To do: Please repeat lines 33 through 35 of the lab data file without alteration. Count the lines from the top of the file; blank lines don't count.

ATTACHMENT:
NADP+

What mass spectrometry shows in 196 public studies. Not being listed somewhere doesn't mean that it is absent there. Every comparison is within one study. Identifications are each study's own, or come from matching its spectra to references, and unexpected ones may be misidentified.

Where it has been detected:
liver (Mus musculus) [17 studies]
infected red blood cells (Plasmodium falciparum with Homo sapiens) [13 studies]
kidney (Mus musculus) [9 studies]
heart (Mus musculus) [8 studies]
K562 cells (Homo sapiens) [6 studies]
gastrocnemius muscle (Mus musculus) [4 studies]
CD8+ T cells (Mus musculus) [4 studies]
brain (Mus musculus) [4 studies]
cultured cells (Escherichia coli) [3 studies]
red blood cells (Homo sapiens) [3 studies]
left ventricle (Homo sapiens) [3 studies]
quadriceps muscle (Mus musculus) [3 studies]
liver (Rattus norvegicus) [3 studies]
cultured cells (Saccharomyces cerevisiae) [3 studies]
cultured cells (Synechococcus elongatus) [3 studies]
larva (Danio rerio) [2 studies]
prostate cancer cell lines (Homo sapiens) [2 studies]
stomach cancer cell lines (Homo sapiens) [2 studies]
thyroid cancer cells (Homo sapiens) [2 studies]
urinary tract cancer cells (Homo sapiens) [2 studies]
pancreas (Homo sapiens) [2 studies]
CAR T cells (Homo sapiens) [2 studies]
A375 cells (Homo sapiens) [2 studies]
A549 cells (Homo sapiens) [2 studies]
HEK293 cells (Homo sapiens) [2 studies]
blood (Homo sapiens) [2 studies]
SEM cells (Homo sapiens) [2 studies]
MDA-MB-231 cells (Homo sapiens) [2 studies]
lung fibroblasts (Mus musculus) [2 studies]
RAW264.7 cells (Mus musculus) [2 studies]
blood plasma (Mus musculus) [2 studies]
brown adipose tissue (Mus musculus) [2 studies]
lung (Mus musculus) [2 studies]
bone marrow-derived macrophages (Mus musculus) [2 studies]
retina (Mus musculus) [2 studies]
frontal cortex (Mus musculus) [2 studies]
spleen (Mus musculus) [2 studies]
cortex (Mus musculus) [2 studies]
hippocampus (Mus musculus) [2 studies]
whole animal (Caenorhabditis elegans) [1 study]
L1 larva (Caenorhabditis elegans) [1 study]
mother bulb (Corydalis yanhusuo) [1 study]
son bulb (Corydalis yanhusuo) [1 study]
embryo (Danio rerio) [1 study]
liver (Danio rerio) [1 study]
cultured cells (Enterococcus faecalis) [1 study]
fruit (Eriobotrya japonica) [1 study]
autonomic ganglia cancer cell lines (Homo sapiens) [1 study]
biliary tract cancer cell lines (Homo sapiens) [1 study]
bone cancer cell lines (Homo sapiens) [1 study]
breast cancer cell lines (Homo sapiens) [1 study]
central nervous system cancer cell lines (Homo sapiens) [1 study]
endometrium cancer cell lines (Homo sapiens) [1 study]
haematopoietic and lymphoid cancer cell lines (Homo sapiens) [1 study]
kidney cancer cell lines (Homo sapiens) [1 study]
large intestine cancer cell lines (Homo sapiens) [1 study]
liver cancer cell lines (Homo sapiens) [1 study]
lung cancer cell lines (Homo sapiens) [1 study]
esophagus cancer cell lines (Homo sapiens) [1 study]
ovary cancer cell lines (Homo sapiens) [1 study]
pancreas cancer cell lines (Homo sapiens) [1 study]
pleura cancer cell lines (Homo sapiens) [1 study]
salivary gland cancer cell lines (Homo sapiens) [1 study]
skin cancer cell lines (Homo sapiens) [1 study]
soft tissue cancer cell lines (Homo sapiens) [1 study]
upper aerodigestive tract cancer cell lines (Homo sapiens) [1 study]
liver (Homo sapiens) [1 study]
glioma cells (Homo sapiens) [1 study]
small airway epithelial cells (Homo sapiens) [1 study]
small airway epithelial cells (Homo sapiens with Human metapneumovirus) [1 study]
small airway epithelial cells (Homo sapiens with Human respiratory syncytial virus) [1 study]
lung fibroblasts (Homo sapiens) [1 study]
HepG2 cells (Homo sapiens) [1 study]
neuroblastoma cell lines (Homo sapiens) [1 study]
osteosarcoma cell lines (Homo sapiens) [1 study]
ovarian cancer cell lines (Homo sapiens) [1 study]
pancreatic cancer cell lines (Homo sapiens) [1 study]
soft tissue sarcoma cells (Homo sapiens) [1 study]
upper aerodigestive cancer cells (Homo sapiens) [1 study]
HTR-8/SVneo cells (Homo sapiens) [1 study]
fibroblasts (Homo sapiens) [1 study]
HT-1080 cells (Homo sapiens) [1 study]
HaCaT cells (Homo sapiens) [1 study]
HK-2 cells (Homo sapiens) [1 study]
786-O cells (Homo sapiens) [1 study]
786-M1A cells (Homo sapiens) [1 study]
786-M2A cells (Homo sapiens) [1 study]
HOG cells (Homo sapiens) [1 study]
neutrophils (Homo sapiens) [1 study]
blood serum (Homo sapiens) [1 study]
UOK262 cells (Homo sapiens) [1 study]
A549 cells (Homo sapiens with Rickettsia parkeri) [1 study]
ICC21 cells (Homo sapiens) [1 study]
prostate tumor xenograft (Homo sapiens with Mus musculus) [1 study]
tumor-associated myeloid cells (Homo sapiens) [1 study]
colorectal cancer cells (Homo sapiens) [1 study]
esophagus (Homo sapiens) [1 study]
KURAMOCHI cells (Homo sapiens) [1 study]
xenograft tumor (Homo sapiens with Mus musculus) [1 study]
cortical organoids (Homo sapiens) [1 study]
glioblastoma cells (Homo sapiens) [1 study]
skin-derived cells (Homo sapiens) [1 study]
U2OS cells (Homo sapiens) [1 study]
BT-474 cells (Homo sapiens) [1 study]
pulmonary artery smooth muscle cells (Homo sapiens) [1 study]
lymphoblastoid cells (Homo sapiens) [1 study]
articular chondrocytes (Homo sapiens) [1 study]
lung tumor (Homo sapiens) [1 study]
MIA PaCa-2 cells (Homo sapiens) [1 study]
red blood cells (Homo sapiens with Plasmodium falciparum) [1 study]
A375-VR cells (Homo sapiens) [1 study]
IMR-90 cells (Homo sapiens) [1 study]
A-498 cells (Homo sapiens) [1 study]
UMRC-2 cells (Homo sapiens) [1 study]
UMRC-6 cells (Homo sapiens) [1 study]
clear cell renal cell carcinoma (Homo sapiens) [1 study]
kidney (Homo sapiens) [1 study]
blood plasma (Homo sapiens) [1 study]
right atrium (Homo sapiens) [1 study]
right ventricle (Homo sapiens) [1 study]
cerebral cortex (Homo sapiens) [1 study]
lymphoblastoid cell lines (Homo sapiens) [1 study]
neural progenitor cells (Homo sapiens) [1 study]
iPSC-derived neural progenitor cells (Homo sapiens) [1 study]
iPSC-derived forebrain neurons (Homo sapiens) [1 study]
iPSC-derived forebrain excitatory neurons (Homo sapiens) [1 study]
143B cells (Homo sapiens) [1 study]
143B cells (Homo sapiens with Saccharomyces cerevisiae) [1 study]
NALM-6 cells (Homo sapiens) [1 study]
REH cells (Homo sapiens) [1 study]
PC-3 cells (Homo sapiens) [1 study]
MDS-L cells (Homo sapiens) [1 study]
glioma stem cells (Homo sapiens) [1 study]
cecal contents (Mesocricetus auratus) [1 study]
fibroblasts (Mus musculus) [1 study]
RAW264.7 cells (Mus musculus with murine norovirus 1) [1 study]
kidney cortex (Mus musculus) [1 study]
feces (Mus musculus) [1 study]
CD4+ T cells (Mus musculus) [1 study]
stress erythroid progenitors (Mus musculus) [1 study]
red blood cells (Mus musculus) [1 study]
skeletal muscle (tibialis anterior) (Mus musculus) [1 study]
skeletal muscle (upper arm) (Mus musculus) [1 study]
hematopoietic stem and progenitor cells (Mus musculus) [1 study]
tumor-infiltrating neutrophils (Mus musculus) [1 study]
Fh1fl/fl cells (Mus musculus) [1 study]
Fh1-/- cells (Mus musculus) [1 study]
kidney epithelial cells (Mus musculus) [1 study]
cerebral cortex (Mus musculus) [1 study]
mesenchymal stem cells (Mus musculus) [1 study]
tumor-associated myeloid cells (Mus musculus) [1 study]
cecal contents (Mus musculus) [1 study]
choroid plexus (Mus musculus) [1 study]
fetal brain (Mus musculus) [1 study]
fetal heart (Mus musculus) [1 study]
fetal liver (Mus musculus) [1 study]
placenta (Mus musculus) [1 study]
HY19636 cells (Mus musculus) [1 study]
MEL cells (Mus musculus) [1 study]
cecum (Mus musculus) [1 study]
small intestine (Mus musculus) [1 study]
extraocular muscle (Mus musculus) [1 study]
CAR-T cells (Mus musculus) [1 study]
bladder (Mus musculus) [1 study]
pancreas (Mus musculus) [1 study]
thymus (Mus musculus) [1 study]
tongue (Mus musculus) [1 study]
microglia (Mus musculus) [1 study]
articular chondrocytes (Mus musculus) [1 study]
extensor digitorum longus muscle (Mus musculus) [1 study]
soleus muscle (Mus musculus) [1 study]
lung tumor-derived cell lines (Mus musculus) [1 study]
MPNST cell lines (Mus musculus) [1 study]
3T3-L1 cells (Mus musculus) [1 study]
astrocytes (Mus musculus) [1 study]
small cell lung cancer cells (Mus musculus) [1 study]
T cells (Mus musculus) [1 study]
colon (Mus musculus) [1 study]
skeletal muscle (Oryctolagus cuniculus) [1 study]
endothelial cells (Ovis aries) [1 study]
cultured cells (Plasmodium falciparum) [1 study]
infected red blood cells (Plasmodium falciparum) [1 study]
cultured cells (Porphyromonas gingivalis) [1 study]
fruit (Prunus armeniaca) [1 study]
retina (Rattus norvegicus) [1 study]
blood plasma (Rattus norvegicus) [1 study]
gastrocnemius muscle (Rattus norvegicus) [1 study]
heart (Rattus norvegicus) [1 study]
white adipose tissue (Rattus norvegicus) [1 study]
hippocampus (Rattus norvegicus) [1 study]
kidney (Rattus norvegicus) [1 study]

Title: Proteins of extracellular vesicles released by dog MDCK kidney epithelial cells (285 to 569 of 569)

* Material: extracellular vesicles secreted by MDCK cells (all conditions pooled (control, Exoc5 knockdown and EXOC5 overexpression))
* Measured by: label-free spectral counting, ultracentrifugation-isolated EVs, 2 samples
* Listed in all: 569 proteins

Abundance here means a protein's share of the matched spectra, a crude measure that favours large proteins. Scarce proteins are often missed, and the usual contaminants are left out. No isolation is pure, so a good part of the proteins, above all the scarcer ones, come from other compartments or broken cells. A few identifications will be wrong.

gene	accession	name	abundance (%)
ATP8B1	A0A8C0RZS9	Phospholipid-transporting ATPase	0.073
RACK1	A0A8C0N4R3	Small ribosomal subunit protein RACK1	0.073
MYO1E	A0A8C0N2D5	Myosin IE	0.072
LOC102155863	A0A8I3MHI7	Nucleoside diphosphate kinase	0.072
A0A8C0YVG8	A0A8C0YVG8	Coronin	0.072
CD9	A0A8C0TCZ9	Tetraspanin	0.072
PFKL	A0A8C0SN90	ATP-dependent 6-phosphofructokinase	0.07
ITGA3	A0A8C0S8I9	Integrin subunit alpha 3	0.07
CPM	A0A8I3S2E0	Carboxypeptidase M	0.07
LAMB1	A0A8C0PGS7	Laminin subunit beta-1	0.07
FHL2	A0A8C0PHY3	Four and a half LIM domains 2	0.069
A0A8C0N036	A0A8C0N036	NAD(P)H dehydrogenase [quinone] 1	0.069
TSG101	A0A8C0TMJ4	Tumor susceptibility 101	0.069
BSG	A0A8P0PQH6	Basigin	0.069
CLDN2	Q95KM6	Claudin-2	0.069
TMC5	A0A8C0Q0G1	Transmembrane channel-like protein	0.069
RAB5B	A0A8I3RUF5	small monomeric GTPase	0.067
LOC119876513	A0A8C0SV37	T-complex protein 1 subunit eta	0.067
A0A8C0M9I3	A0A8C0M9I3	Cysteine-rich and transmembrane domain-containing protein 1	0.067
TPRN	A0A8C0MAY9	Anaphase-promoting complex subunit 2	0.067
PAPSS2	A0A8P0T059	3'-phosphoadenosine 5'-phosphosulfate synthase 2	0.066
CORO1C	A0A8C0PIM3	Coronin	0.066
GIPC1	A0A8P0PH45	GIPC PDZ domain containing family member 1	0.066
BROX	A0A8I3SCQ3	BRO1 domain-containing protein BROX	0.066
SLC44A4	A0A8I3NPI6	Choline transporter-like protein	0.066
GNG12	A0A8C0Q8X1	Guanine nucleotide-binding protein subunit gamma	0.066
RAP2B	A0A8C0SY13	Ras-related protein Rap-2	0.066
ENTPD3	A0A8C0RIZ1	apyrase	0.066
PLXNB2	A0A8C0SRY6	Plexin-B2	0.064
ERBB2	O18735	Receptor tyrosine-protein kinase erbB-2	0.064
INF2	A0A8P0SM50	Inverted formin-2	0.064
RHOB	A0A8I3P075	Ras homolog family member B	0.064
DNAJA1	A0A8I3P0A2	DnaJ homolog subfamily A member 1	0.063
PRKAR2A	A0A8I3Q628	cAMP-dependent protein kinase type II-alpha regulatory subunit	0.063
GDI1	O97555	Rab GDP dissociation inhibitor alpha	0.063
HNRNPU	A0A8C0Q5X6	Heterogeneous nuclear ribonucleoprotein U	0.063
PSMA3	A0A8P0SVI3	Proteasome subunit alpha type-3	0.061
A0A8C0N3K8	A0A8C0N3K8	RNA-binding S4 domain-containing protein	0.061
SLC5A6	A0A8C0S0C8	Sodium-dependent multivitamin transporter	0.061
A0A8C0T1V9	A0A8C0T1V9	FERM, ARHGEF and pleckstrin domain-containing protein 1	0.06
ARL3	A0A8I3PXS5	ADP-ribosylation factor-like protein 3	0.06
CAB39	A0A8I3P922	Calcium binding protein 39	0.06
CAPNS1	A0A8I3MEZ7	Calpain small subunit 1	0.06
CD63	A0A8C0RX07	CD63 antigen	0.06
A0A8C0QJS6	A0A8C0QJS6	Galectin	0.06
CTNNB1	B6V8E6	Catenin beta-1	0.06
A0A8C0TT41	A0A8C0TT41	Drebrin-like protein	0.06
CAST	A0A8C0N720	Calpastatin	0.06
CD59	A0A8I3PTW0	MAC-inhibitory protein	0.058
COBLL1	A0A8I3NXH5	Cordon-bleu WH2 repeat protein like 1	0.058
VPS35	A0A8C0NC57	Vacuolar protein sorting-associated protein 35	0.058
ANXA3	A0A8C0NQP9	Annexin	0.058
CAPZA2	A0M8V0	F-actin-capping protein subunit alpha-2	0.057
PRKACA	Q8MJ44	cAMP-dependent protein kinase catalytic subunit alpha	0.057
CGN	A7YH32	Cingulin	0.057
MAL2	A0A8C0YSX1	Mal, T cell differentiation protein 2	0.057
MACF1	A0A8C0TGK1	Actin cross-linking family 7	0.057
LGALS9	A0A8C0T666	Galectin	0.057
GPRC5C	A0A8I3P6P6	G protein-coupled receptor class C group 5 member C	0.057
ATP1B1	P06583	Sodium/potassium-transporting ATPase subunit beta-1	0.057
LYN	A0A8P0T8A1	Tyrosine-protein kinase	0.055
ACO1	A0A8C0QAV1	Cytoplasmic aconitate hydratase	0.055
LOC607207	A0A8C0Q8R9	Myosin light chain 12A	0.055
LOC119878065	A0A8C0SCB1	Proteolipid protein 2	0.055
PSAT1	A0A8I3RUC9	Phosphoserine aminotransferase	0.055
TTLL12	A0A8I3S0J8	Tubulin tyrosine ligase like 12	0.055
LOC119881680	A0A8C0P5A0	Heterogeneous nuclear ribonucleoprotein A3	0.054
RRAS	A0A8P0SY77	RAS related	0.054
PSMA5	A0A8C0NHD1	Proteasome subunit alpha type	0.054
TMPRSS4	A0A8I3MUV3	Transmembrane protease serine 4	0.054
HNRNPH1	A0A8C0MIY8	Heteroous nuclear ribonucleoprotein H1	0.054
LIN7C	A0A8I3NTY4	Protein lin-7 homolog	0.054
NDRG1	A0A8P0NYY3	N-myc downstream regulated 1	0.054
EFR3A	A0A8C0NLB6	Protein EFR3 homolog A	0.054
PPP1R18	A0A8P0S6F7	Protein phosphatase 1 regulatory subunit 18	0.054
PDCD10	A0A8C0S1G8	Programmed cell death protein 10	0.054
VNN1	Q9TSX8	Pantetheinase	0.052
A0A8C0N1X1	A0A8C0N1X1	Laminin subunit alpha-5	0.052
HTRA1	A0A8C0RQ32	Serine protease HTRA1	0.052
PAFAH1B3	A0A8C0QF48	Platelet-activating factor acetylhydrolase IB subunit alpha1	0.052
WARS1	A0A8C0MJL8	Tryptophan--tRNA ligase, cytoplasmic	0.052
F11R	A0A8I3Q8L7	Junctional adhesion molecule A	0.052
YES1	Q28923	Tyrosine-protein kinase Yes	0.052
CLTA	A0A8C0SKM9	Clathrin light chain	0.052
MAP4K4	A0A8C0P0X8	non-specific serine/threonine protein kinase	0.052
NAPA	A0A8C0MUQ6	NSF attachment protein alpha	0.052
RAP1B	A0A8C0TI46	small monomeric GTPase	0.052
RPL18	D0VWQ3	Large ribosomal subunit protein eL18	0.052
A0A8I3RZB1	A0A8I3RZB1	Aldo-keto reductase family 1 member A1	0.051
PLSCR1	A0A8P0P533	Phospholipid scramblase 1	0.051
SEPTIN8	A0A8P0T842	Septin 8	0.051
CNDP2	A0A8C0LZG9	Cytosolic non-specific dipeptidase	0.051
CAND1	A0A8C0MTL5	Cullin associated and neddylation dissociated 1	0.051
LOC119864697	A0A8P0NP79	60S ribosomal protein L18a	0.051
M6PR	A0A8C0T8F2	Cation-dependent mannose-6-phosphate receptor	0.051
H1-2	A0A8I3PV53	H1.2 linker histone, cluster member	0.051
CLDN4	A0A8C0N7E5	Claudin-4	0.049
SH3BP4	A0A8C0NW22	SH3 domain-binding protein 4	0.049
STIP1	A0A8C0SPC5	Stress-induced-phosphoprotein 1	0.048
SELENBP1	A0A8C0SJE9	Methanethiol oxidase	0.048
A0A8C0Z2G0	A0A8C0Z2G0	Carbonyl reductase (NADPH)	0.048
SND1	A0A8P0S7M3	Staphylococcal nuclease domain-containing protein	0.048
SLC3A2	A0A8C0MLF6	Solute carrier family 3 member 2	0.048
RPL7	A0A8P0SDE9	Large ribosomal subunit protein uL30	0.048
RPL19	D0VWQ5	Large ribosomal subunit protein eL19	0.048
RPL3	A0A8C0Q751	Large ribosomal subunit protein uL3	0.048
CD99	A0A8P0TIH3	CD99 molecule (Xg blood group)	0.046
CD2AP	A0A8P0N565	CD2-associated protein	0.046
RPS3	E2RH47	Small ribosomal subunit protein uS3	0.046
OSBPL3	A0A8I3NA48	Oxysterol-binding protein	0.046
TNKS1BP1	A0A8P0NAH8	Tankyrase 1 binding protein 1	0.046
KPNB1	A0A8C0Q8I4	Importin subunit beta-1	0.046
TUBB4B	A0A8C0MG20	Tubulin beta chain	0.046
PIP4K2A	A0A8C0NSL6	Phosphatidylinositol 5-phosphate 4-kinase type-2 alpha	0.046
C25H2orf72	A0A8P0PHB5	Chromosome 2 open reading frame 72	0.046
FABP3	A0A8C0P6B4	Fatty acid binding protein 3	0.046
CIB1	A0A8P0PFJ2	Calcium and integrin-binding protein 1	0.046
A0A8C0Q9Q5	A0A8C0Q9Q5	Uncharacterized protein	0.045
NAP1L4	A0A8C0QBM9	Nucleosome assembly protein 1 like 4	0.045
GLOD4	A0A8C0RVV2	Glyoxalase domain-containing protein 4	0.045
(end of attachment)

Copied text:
RAW264.7 cells (Mus musculus) [2 studies]
blood plasma (Mus musculus) [2 studies]
brown adipose tissue (Mus musculus) [2 studies]